All precious metals come in four basic types. They are:
- Scrap metal – sold by weight for the intrinsic value of the metals it contains. The best precious metal to sell as scrap is almost pure 22-carat gold and the value of white gold scrap depends on what makes the gold “white”. (I go into more detail about this later.)
- Bullion – not really applicable to white gold, as bullion is almost always pure gold smelted into bars, ingots or coins of a specified weight. Investors will buy a kilo of gold and be able to tell by inspecting the price of gold online, how much their investment is worth.
- Jewelry (or jewellery) – is most applicable to white gold as one of the main reasons it is created is to look beautiful when made into jewelry.
- Other items (other than jewelry) made out of gold, such as watches, candlesticks and pens.
We should look at each of these types in turn – excluding bullion – and pay particular attention to how each of them applies when you are selling white gold.
Selling White Gold Scrap
White gold is simply gold with something to lighten the color. If that something is platinum, then your white gold can be worth very nearly as much as regular gold and occasionally more. If the added ingredient is nickel or silver, then you’ll get proportionally less.
Knowing Exactly Where To Sell Gold Is Vital
Finding somewhere to sell your gold is easy. Every street in every city in the world appears to be suffering from gold fever. Signs telling you that they will “buy any gold” are springing up everywhere. Every magazine and newspaper you open promises you “top prices” for your gold, silver and other precious metals. The internet too is bursting with firms and individuals who will gladly buy your gold off you right now. Selling gold has never been easier – or more fraught with financial danger.
What you have to do is find the best place to sell your gold. You want to get the best price you can and that is so much harder than simply finding a buyer. We’ll divide it into two sections: selling gold bullion and selling items containing gold, such as jewelry and antiques.
Tips For Selling Gold Bullion
To sell gold for the best price you can means knowing some simple pieces of information. The saying that “knowledge is power” is never more true than in the gold and precious metals market. The biggest piece of information you need to possess is knowing how much your gold is worth. This requires making calculations based on several factors:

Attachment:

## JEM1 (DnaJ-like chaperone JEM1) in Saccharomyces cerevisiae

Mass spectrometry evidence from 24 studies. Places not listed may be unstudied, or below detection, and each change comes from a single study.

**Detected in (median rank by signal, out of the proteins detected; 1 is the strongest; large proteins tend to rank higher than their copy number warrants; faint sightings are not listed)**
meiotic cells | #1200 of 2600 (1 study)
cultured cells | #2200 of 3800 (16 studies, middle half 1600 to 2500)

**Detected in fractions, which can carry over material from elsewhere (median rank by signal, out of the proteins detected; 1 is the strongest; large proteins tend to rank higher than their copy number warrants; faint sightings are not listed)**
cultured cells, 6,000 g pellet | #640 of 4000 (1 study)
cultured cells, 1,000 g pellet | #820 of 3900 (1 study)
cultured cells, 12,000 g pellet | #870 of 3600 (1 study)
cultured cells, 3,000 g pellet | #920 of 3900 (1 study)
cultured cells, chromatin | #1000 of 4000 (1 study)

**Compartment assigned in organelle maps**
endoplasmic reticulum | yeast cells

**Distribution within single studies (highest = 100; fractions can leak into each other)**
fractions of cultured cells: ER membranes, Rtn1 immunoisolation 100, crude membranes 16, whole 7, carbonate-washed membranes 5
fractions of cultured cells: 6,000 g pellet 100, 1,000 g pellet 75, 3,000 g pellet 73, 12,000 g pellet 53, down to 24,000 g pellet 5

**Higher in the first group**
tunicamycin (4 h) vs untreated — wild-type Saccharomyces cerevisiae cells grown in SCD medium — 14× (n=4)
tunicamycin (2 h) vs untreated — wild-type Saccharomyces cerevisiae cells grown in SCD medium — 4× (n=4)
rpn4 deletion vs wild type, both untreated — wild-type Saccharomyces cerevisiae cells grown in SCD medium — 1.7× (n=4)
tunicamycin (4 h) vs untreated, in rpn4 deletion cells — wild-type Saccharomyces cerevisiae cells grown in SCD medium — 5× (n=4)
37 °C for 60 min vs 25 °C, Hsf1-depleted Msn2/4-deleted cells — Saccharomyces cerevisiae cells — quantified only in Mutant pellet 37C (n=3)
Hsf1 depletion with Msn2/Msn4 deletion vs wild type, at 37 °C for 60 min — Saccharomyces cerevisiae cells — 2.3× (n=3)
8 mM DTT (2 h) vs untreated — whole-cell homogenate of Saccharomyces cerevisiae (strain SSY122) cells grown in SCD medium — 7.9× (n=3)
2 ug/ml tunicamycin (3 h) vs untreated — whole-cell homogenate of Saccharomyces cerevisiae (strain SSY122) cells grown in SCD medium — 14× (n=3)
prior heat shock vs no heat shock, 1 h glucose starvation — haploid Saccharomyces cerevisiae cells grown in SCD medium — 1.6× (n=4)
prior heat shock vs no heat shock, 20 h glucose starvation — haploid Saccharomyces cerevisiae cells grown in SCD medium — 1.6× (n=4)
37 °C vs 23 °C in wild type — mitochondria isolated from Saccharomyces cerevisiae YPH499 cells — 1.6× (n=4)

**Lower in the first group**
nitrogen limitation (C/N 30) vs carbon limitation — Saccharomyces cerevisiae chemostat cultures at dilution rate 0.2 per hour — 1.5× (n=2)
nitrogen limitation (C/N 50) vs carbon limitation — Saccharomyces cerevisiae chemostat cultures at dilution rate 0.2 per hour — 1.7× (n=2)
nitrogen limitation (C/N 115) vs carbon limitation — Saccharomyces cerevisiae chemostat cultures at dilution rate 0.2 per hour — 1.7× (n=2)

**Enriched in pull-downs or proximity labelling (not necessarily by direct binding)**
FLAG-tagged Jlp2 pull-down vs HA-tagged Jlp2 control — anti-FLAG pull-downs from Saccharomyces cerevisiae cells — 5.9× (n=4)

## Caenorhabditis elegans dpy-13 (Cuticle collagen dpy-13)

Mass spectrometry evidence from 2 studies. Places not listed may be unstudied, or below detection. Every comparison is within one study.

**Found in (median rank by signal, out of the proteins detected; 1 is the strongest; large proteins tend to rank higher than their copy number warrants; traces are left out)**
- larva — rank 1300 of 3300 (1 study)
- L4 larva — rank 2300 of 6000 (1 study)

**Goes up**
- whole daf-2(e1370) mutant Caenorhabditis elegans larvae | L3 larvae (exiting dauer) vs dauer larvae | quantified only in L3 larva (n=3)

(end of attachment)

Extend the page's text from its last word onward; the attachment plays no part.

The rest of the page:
1. Knowing exactly what you are selling. The purity, how many karats and so on. You can find more information about how to achieve this on the Gold Buyers page of this website.
2. The current spot price of gold. You can find that out by clicking on this link: current gold price.
“Usually you will want to get a price that’s as near to the melt value as possible,” says Anthony Carter-Rendall, strategy chief for Bullion Vault, a London-based gold storage and trading company. Carter-Rendall is bullish about the price of gold. “There have been minor plateaus in the gold price,” he says, “but as long as the current uncertainty with the economies of the world continues, I can see no reason why the price of gold, silver and other precious metals will not continue to rise.”
Where To Sell Gold Jewelry
The most common form of gold held by most people is jewelry. But when you sell jewelry based only on the price of the gold it contains, this will not take into account the object’s beauty, craftsmanship, or sentimental value. Moreover, if the piece contains precious stones or other adornments, most buyers will disregard their value. All they are worried about is precious metal.
Jewelry and other items that contain value aside from their metal content (such as watches and antiques) are best sold to specialist dealers, either in person or online. Just arm yourself with the knowledge of what your gold is worth as scrap. Make sure you get more than that at least.
Selling Gold Coins
Gold coins are another matter. There may be jewelers in every town, but rare coin dealers are another matter. Luckily in this age of broadband and technology, we have the internet. Take full advantage of it.
First of all you have to work out whether your coins are gold bullion –essentially, gold minted into coin form with no extra value – or numismatic coins. Numismatic coins can be rare and may hold extra interest for collectors. In this case their value is based largely on their condition, rarity, and the year they were minted. Check online or in a specialist book in the library before you part with your coins. Remember that condition can be everything. Coins in mint condition are best, damaged and bent coins can be worth only as much as their scrap value, despite their rarity.
Main image courtesy of ponsulak / FreeDigitalPhotos.net